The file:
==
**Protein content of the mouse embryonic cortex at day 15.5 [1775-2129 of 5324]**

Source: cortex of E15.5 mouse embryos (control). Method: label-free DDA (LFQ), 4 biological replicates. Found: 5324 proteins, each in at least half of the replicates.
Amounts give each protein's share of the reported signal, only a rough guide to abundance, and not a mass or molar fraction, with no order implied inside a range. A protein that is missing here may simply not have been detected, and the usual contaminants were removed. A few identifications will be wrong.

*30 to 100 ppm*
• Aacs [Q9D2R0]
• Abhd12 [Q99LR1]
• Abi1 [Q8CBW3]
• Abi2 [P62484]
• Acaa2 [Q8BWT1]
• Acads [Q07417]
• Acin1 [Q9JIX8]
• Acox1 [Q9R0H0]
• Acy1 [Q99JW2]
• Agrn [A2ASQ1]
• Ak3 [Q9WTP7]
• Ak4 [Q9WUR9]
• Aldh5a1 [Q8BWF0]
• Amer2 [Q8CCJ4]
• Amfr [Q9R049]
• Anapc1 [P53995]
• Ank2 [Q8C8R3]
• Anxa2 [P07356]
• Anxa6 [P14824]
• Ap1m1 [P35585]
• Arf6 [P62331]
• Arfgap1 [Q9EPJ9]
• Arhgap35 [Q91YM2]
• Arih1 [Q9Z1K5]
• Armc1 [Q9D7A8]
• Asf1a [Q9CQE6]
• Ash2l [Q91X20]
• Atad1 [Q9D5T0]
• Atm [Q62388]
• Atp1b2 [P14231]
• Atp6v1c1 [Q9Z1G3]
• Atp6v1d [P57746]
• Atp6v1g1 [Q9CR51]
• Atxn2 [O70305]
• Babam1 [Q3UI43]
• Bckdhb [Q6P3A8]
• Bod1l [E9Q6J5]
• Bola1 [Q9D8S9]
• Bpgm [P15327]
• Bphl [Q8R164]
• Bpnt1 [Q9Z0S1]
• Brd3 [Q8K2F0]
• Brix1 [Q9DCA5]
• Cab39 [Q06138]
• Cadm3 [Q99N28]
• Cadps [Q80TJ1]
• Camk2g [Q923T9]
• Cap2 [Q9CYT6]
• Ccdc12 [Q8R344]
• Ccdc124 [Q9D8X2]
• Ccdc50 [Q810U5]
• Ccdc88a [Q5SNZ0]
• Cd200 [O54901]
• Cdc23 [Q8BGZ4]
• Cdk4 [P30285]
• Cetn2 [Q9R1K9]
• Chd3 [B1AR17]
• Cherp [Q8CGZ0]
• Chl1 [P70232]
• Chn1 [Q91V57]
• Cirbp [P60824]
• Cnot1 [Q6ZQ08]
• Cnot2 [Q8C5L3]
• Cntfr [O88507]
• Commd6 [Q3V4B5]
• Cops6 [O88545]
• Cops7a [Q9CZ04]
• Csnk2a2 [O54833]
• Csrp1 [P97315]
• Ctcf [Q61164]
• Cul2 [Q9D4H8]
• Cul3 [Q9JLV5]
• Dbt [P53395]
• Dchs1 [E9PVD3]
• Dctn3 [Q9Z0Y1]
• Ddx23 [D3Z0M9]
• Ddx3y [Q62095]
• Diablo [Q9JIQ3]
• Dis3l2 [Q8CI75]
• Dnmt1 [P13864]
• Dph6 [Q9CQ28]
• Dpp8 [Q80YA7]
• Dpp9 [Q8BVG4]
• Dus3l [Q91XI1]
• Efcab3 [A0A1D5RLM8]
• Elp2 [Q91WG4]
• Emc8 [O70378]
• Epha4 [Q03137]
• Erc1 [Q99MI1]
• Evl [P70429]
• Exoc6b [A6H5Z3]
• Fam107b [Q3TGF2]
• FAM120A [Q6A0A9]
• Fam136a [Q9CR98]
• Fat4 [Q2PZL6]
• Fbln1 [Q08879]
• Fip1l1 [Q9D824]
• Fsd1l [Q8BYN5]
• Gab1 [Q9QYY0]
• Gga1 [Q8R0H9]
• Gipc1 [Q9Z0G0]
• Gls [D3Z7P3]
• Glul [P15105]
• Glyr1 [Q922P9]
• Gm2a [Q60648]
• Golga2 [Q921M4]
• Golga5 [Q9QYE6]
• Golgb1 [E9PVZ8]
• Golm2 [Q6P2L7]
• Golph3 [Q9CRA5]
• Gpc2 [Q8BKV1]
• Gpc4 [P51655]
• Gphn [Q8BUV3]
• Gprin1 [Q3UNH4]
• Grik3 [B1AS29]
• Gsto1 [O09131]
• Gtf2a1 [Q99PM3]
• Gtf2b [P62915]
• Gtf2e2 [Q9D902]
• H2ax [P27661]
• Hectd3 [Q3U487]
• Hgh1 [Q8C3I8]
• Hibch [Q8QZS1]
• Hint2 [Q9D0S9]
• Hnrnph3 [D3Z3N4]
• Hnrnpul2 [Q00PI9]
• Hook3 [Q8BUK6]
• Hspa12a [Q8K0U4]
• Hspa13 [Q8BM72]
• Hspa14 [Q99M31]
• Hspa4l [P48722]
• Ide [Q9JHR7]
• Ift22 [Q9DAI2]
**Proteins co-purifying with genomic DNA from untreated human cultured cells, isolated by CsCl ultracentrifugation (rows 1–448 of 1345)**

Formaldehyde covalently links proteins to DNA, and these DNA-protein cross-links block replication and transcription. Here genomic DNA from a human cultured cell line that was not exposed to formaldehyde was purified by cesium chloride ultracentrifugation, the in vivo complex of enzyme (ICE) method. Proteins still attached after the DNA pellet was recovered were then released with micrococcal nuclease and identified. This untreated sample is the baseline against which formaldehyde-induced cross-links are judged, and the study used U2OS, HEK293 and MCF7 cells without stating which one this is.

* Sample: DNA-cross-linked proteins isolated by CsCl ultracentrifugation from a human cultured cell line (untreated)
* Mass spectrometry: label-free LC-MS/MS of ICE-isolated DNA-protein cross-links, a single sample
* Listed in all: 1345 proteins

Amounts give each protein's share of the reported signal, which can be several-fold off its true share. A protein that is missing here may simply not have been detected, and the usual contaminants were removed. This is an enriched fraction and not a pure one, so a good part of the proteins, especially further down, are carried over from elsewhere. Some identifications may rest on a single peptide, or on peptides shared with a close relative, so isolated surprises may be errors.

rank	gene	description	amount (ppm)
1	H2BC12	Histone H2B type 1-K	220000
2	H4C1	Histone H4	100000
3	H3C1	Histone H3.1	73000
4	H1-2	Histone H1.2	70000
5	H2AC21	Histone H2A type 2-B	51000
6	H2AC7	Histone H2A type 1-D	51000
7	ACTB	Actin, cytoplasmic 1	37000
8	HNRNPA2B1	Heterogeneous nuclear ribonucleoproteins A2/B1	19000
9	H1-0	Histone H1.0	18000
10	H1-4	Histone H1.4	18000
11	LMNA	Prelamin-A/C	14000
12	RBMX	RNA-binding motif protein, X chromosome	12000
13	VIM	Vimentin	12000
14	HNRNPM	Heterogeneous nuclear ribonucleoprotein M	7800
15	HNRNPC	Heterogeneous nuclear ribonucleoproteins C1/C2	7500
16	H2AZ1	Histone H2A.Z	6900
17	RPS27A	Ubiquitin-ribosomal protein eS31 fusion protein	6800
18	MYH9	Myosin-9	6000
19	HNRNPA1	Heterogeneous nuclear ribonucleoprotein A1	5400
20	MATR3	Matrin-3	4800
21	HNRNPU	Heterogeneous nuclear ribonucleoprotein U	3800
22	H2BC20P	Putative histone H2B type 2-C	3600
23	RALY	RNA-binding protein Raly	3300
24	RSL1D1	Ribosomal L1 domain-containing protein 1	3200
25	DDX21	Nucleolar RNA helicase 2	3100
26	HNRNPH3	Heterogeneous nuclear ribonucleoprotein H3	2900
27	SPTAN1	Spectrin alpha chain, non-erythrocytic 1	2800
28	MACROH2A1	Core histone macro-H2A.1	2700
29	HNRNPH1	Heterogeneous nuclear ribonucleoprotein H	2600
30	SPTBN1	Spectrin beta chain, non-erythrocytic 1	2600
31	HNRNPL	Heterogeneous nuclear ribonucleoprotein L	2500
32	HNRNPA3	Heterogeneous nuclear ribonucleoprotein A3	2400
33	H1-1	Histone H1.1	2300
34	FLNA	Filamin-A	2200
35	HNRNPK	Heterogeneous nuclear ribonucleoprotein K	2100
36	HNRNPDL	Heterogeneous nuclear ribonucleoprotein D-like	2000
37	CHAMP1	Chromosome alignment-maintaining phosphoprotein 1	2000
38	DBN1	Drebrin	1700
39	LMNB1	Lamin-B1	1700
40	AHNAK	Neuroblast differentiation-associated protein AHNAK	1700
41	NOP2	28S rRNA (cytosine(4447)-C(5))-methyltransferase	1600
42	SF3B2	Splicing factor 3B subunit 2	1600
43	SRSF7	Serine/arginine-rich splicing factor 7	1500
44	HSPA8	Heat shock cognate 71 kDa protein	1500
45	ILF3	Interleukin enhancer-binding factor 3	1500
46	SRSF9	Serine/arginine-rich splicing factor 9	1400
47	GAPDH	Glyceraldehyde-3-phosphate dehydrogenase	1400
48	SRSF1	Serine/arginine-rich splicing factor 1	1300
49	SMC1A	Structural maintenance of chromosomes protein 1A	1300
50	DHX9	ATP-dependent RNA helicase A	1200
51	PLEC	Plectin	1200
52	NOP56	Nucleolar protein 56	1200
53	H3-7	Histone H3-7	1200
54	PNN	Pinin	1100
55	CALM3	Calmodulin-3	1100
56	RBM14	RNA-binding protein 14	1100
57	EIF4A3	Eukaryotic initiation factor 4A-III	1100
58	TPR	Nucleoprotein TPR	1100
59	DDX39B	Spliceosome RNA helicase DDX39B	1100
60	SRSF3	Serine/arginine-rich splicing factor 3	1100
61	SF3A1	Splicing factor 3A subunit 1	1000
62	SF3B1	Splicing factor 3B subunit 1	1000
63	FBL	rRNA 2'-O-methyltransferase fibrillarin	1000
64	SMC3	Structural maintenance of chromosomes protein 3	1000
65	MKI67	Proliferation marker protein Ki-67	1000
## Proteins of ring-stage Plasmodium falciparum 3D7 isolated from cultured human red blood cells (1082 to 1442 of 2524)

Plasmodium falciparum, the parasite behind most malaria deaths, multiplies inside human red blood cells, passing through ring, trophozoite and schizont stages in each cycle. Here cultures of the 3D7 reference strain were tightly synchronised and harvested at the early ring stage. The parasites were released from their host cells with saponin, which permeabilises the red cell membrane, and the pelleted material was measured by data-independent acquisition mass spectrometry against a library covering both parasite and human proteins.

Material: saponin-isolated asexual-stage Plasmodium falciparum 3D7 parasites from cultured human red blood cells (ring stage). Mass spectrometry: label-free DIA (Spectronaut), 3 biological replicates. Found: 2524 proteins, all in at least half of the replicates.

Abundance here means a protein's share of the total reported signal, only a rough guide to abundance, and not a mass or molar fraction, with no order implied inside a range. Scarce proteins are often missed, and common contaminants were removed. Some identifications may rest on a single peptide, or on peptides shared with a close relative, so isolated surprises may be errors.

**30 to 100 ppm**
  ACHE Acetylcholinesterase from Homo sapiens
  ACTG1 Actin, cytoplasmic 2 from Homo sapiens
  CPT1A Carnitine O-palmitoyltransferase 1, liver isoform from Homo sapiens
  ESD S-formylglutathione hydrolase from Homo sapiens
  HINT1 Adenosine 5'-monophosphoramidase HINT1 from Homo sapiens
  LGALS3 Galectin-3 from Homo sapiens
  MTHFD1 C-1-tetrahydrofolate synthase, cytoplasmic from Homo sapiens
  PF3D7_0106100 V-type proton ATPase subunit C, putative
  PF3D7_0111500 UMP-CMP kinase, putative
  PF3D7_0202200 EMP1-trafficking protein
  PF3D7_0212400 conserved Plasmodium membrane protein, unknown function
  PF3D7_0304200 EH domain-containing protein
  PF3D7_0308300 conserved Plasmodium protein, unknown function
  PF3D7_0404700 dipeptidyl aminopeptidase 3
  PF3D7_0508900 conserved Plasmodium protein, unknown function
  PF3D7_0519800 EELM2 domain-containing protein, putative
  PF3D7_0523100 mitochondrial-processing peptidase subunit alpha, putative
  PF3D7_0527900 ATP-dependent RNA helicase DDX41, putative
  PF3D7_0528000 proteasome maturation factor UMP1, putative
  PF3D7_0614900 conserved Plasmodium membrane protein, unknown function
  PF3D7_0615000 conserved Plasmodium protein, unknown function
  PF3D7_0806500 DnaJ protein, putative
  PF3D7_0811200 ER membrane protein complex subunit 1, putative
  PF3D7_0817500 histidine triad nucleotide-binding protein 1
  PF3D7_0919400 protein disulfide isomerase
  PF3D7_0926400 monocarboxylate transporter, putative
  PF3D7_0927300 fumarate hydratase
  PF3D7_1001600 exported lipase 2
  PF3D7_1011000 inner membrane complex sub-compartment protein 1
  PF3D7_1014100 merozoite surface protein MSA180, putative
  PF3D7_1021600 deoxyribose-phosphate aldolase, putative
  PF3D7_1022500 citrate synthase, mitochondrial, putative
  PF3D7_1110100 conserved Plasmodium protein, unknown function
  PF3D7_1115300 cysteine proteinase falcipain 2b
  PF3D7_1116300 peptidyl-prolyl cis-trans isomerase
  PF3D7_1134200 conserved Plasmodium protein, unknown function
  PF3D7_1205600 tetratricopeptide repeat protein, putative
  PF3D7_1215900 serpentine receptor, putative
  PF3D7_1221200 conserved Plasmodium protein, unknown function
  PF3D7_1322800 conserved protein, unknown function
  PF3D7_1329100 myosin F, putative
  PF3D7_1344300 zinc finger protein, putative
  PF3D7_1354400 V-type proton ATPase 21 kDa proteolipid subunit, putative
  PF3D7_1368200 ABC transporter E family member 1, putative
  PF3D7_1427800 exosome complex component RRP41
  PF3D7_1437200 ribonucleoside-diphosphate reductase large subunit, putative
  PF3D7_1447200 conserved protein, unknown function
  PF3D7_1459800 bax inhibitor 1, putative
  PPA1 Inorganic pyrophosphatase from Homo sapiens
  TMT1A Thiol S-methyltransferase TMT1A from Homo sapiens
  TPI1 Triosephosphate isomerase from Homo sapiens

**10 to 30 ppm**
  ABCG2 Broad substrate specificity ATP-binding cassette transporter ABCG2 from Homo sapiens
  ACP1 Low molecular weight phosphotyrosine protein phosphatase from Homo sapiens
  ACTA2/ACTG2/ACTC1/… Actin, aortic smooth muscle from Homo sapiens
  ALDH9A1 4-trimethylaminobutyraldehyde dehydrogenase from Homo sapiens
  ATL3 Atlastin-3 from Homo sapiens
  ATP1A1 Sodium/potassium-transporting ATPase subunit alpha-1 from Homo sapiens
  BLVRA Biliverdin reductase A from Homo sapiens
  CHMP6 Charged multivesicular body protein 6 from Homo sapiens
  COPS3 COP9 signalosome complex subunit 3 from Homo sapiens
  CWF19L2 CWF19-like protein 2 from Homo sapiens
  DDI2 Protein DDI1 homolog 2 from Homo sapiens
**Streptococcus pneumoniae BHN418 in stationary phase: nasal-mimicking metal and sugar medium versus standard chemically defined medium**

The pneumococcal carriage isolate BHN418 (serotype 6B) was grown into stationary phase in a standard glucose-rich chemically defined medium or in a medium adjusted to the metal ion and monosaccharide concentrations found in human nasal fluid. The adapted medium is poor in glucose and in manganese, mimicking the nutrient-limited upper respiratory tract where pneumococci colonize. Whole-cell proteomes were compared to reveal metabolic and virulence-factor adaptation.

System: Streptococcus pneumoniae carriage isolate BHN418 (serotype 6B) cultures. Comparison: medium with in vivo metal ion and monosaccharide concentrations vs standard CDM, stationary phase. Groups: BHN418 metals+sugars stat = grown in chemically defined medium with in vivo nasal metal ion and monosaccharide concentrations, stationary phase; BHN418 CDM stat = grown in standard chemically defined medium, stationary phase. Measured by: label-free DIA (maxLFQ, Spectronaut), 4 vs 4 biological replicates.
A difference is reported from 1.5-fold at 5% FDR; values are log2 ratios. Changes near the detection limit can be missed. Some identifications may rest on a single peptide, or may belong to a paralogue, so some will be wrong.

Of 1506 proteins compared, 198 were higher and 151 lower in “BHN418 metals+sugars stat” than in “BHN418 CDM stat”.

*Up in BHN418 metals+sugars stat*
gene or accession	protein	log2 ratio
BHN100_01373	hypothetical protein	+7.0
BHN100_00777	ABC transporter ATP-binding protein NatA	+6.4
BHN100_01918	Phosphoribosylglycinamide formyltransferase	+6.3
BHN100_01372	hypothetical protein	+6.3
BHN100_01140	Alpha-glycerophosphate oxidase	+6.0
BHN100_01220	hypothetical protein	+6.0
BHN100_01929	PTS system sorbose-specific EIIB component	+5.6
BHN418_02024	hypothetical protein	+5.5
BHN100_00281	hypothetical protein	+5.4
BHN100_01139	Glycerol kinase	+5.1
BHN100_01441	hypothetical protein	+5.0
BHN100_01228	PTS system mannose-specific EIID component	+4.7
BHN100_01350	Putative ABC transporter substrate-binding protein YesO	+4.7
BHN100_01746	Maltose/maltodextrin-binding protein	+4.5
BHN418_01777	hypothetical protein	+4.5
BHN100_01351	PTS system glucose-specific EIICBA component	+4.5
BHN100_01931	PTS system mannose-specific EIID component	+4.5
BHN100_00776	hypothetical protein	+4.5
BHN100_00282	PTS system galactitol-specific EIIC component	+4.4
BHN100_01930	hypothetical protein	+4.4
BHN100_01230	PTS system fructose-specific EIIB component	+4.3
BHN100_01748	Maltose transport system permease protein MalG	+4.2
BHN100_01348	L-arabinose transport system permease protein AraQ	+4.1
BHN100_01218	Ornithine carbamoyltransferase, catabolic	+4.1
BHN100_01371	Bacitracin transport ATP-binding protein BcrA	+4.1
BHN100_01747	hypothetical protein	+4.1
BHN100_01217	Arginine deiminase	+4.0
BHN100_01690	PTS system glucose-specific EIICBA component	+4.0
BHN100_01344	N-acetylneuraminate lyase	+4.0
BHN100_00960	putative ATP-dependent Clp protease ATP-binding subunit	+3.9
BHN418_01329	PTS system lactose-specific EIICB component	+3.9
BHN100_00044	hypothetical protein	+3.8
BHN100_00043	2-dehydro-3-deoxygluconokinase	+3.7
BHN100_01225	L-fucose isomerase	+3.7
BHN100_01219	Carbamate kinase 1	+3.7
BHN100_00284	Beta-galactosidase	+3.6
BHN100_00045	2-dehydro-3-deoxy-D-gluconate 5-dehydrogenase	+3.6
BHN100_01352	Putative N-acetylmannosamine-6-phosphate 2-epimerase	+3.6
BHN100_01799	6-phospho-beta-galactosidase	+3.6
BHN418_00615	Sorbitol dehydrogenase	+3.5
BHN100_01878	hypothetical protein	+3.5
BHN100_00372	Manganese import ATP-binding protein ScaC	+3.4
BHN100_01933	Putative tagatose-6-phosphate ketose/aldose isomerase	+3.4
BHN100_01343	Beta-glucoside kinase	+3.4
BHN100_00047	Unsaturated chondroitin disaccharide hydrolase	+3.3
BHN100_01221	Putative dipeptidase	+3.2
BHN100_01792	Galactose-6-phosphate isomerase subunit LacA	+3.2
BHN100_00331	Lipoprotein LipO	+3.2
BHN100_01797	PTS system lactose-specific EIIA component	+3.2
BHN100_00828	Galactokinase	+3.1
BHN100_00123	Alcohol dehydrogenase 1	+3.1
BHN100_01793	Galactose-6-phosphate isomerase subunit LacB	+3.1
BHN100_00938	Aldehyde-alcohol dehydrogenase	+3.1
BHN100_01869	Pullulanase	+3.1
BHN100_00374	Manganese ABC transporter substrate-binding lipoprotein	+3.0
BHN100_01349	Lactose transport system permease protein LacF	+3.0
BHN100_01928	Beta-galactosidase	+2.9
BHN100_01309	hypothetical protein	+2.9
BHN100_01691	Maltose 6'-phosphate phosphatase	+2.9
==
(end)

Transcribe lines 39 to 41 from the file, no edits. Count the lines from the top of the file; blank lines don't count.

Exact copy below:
• Babam1 [Q3UI43]
• Bckdhb [Q6P3A8]
• Bod1l [E9Q6J5]